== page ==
It seems hard to believe that I did it. This marks an entire year that I have posted an entry for each day. (My first post is here.)
Some days it was hard. I was tired, or bored, or just plain thought there was nothing to post. I resorted to stealing stories from my friends (oh, they were funny, though!). Or talking about the weather. Some days I’m pretty sure I was boring.
Some days were great. I love traveling and can go on and on and on about it.
My hobbies, my favorite sport, and my cat made it in. So did my family (parents, nieces, sister, brother, cousins) and my friends. The news was always there, whether terrible or joyful.
But without a doubt, the majority of the posts were about were the life of a school librarian. There were really hard days and crazy weeks. Sometimes I found things that made me giggle. Sometimes students made me hide a laugh with their comments, answers, and malapropisms. There were students who made me laugh because they were fun and a very special student I will miss terribly. Always, student work itself was a source of chuckles, grins, and fascination. No one can work alone, and there were always my coworkers to liven things up.
So do me a favor if you would. If you’ve been reading the blog for a while (or even a short bit) and have a favorite post, let me know what it is. I have to say I think my favorite memory is September 7. I still grin just thinking of it.
And stay tuned. The year may be over, but I’m still here . . .
This morning we are off on a mini-adventure, an overnight road trip to an island down the shore. I’m not sure of the internet availability there, so I’ll just post early today.
See you soon, ducks and pond!
Every once in a while, when I’m having an off day, I like to go down to the kindergarten and first grade hallway to check out the work hanging there. Sometimes I don’t even have to know what it’s supposed to be before I start to feel better.
Sunday morning service can seem like forever when you are a four-year-old redhead with squirmy tendencies.
Today I was sitting next to LeeAnn’s youngest. He was randomly barking out numbers under the cover of one of the hymns, thinking no one could hear him. It sounded like a quarterback calling plays. Have I mentioned I adore her kids?
My friend Lacy the art teacher always says that if she’d known as a student how funny teachers really were, she’d have enjoyed school a lot more.
This morning we had a teacher appreciation breakfast put on by our student council. At each table were thank-you cards. Mine features a mild-mannered teacher on the front, but inside . . .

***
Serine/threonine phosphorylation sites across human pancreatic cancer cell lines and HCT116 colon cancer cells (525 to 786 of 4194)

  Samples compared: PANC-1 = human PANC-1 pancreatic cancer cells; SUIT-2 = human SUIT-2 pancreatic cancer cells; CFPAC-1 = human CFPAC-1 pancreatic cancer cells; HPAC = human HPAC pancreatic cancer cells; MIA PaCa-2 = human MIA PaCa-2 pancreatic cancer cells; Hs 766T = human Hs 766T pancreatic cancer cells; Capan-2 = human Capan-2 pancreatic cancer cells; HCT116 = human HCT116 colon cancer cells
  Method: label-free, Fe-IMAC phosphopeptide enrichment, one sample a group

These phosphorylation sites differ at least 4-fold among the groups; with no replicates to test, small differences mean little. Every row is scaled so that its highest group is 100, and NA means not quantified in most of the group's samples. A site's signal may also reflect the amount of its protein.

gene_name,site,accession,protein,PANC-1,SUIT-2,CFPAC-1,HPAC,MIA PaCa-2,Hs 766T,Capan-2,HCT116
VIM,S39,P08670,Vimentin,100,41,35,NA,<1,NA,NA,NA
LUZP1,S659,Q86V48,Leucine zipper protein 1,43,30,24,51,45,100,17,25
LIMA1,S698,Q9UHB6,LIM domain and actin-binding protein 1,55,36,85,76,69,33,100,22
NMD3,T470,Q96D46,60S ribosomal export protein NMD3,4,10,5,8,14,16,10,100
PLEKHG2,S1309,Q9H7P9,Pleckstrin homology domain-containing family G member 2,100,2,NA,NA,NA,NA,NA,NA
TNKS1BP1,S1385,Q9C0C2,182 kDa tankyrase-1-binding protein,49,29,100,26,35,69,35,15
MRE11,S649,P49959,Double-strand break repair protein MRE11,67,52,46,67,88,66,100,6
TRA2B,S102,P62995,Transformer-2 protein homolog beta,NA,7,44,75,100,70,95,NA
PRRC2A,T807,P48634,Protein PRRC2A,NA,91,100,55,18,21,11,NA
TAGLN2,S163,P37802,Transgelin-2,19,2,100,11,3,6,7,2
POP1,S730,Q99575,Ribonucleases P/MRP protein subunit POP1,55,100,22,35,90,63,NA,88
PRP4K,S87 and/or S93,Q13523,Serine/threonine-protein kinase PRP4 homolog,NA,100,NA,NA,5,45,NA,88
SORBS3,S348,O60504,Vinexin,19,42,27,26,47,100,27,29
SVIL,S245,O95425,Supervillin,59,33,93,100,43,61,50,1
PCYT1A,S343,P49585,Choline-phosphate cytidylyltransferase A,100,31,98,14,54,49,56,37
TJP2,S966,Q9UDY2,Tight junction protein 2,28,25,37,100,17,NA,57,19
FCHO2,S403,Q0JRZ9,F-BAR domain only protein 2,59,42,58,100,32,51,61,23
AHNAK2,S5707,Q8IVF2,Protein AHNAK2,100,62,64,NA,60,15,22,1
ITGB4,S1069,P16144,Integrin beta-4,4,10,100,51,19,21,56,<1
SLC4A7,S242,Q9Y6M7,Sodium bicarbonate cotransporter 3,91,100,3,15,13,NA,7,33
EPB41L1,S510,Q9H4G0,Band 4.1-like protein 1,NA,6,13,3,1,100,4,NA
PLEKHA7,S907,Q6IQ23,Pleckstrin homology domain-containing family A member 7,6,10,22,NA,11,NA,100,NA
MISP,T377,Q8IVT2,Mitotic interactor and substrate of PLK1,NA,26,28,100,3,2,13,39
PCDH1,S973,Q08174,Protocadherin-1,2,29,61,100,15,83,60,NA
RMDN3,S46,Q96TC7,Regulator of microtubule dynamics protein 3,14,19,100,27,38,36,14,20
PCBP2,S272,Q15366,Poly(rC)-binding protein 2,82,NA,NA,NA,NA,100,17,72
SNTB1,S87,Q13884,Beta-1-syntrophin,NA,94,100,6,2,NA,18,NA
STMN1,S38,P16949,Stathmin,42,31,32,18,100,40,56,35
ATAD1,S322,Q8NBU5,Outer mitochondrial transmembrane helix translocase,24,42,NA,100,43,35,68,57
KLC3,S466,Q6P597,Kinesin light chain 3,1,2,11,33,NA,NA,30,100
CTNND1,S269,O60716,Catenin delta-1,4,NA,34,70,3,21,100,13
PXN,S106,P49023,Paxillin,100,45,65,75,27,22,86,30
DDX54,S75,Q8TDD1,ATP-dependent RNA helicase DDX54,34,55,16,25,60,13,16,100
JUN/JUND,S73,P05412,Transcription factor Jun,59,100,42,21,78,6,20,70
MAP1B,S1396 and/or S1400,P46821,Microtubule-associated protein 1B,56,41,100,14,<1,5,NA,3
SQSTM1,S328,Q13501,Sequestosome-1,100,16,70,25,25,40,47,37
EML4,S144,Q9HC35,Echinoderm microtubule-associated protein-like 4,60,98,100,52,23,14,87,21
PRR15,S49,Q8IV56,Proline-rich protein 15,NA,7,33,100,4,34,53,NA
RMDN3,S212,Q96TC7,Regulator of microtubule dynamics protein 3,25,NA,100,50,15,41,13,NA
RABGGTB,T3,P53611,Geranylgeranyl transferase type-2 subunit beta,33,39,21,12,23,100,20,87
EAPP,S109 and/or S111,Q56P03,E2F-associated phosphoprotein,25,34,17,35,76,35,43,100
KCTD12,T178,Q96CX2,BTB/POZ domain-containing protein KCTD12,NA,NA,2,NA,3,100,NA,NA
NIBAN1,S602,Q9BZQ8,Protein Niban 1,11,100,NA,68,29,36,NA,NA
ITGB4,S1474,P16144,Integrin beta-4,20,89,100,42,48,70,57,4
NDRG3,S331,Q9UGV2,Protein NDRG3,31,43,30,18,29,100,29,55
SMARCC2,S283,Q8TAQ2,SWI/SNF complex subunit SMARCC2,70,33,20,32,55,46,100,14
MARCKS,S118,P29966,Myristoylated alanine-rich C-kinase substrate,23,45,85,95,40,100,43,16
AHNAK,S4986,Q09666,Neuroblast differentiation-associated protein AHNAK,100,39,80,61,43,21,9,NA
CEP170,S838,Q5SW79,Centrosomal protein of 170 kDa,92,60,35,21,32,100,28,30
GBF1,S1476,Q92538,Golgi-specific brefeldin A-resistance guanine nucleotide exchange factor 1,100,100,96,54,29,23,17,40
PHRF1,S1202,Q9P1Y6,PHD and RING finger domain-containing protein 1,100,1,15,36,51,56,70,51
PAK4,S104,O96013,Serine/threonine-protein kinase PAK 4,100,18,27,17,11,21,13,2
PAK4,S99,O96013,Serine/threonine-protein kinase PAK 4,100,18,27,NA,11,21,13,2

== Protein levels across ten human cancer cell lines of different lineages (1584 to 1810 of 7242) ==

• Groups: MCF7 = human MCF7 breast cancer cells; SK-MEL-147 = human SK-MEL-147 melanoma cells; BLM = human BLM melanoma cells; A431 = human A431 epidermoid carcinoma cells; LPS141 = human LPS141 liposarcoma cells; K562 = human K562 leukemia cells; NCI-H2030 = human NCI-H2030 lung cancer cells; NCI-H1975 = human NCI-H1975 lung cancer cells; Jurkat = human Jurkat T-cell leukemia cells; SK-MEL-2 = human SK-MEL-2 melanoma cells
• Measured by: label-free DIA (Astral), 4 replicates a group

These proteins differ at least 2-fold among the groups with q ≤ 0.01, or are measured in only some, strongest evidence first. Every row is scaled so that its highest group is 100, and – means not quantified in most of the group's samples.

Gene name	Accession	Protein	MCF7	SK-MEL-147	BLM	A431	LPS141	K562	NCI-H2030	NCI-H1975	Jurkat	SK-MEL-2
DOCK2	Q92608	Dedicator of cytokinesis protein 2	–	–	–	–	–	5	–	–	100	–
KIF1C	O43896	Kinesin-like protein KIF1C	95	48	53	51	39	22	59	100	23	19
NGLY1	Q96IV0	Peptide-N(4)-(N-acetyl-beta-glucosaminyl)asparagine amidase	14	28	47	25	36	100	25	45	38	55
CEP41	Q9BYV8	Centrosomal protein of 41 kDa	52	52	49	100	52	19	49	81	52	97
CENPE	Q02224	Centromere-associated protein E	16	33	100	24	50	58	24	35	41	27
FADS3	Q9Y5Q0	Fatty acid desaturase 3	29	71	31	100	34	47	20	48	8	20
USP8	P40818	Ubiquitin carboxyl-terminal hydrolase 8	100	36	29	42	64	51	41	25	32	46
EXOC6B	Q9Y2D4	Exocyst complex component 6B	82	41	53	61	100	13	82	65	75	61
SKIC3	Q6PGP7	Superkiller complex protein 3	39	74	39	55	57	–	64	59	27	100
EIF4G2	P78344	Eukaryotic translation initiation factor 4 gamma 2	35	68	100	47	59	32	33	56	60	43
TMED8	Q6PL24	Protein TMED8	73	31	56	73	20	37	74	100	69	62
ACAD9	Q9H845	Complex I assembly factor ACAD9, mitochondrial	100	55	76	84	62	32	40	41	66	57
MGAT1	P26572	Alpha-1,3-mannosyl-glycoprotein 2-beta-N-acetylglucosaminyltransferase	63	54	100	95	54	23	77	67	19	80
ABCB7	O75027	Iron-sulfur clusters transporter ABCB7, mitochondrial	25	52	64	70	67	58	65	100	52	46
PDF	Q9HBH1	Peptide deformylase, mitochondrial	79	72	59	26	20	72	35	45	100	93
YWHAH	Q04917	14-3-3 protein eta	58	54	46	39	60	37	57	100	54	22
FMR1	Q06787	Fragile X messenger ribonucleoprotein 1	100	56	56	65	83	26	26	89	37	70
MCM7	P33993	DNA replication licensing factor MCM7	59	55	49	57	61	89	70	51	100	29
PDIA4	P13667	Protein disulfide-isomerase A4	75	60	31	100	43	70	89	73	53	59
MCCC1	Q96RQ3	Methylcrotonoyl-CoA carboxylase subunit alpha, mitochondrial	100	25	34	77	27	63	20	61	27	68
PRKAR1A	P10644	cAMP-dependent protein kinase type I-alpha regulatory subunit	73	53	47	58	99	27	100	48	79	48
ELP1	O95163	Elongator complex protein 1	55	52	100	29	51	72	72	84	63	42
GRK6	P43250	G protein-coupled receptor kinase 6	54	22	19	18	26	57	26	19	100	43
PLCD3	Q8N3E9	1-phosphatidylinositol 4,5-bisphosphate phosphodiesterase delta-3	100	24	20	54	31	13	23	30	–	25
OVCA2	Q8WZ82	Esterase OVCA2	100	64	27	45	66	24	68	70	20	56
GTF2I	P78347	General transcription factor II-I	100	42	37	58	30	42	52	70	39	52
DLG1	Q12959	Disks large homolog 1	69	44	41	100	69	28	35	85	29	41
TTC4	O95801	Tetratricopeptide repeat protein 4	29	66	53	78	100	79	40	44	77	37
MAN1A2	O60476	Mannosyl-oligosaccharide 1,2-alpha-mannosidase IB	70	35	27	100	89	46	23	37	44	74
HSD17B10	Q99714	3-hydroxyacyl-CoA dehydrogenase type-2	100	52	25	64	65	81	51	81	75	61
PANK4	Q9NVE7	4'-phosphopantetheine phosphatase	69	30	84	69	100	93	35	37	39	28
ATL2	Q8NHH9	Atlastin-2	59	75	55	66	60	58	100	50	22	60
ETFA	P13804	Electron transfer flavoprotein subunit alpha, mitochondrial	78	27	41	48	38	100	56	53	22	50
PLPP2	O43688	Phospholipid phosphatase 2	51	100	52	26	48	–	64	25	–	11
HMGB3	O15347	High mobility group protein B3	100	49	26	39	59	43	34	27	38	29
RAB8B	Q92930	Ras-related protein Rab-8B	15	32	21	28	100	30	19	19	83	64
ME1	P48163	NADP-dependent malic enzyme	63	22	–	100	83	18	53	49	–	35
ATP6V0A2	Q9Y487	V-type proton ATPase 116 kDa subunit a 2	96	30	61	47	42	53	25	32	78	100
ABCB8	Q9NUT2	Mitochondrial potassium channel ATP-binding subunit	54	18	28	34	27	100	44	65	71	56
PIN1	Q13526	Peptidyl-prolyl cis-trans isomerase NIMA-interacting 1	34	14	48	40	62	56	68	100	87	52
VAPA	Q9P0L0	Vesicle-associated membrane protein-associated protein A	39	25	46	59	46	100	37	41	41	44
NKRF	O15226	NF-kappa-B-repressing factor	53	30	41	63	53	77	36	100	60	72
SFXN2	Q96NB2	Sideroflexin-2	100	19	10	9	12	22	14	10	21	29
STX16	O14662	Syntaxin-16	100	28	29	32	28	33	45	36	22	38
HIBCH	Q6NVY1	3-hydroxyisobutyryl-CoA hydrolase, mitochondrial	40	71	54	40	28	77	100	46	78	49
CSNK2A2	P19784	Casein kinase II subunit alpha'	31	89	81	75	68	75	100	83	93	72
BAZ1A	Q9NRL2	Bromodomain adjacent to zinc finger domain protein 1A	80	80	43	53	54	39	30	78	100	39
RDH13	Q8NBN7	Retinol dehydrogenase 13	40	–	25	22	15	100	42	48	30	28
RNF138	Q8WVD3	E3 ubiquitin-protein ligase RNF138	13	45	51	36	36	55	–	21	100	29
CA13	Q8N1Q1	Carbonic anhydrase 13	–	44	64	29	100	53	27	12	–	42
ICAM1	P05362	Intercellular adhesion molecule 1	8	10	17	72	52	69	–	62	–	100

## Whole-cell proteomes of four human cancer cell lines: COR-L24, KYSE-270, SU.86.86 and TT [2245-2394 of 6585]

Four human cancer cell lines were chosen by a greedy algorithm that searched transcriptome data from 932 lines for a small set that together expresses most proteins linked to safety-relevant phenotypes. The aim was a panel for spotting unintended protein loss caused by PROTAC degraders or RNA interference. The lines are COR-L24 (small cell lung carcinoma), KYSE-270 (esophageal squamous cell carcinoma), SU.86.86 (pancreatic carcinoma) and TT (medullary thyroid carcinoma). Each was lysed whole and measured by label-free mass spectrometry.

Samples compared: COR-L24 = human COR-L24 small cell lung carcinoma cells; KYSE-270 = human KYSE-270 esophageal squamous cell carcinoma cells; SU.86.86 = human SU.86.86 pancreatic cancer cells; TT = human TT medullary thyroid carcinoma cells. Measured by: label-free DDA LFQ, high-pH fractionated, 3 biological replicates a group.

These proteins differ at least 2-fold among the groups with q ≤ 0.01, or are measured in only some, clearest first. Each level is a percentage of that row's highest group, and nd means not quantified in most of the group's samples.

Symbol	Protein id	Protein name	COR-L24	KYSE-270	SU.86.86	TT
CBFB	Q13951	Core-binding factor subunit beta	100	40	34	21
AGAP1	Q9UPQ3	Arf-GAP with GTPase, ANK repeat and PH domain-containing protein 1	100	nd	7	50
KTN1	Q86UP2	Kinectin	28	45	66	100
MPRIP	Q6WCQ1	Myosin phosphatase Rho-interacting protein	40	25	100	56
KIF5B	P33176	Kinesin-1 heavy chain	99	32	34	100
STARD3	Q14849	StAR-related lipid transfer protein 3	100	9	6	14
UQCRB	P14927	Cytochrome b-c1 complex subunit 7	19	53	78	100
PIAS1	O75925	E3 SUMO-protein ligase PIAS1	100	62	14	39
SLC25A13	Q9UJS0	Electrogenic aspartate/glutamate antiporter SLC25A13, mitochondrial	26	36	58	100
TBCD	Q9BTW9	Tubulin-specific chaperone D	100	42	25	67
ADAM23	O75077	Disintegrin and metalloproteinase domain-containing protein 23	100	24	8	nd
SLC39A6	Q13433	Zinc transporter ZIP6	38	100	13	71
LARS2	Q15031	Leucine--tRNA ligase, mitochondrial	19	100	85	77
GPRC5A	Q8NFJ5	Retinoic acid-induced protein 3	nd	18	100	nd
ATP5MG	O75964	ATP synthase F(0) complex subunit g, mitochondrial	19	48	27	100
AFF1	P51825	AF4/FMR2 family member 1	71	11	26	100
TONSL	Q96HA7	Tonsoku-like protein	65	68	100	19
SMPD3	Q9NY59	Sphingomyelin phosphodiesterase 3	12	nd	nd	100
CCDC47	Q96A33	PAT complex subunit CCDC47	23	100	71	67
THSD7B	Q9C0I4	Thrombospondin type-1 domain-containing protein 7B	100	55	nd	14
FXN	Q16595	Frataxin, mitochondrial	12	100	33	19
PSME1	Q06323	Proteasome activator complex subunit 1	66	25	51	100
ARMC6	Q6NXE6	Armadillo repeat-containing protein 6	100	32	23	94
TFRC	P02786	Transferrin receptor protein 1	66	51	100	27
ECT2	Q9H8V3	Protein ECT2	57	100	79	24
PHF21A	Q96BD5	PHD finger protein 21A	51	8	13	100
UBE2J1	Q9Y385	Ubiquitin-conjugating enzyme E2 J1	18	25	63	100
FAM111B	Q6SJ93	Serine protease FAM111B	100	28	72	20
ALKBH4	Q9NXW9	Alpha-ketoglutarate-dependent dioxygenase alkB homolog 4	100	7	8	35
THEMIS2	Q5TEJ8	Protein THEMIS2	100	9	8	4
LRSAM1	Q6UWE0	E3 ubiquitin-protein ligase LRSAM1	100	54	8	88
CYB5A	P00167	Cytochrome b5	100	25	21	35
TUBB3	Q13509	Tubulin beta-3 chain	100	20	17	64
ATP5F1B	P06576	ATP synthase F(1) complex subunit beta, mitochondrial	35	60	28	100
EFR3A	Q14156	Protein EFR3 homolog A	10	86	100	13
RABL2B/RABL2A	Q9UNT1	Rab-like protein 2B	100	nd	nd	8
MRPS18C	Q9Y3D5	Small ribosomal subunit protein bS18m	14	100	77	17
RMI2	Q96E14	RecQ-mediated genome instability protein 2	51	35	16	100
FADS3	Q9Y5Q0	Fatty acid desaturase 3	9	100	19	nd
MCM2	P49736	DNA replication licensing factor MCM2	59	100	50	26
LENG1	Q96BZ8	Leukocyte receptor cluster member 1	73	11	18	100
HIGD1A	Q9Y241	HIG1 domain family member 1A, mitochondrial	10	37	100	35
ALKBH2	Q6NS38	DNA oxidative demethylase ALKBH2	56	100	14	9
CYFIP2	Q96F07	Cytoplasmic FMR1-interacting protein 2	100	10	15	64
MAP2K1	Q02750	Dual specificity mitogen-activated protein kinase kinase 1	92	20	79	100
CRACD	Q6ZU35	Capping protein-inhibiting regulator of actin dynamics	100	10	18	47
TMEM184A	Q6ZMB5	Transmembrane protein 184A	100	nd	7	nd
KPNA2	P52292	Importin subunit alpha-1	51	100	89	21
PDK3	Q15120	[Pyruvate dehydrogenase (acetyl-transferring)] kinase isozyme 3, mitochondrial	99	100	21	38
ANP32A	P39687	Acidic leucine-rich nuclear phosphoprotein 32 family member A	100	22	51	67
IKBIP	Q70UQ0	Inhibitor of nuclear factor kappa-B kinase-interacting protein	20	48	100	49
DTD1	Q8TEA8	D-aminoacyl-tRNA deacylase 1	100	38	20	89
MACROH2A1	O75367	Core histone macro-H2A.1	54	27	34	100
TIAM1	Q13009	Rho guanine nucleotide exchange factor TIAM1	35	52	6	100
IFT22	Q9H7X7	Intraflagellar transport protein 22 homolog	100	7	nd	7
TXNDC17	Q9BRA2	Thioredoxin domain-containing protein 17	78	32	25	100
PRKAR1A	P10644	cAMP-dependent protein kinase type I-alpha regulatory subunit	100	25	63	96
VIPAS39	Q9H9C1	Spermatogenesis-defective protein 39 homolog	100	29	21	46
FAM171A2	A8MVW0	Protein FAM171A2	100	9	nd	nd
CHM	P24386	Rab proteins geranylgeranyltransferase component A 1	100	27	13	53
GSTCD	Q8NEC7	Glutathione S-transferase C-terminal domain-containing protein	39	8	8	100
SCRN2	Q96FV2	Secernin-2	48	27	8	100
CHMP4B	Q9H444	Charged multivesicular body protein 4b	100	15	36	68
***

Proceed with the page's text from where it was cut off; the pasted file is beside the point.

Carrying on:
I have just returned from a memorial gathering for one of the most extraordinary people I have ever known. Yet I never had a conversation with him or shook his hand.
When Whit was born six years ago, he had cerebral palsy and suffered a stroke at birth or in the womb. His parents always knew they would not have him with them a long time; still I cannot imagine what it felt like to begin home hospice care on March 22. On Sunday, March 24, Whit’s older brother told his Bible class, “Whit won’t be living with us anymore, he’s going to be living in heaven.”
On Friday morning, March 29, just after midnight, Whit left the arms of his family to awake in the arms of his heavenly Father.
As his father Jeremy said, “Our son who has never even crawled crossed the finish line in the greatest race any of us will ever run!”
Although he never learned to vocalize language, I defy anyone seeing him with his family to deny his ability to speak to them.
Although he never went to school, played sports, or made friends in the traditional way, Whit did something so much more important.
Whit brought unconditional love into so many lives. And he taught those around him to love unconditionally.
Jesus said, “Let the little children come to me, and do not hinder them, for the kingdom of heaven belongs to such as these.”
Today I was teaching the second grade the concept of alliteration. I use the book SuperHero ABC and then the students create their own superheroes.
I was surprised when one student could identify the word alliteration. I asked him where he’d heard it.
“My sister’s in the fourth grade,” he said. “She’s done it for homework.”
“Good,” I replied. “Now you can tell her you’ve learned something from fourth grade too.”
“Yeah,” was his muttered response, not necessarily toward me. “Who’s the smart one now?”
Would it surprise anyone that I saw the first thing he’d written as a name for his superhero was Noisy Nathan?
I’m reading Diary of a Spider to a first grade class.
Me: Does anyone know what a diary is?
First grader: It’s when you eat bad food and keep having to go to the bathroom.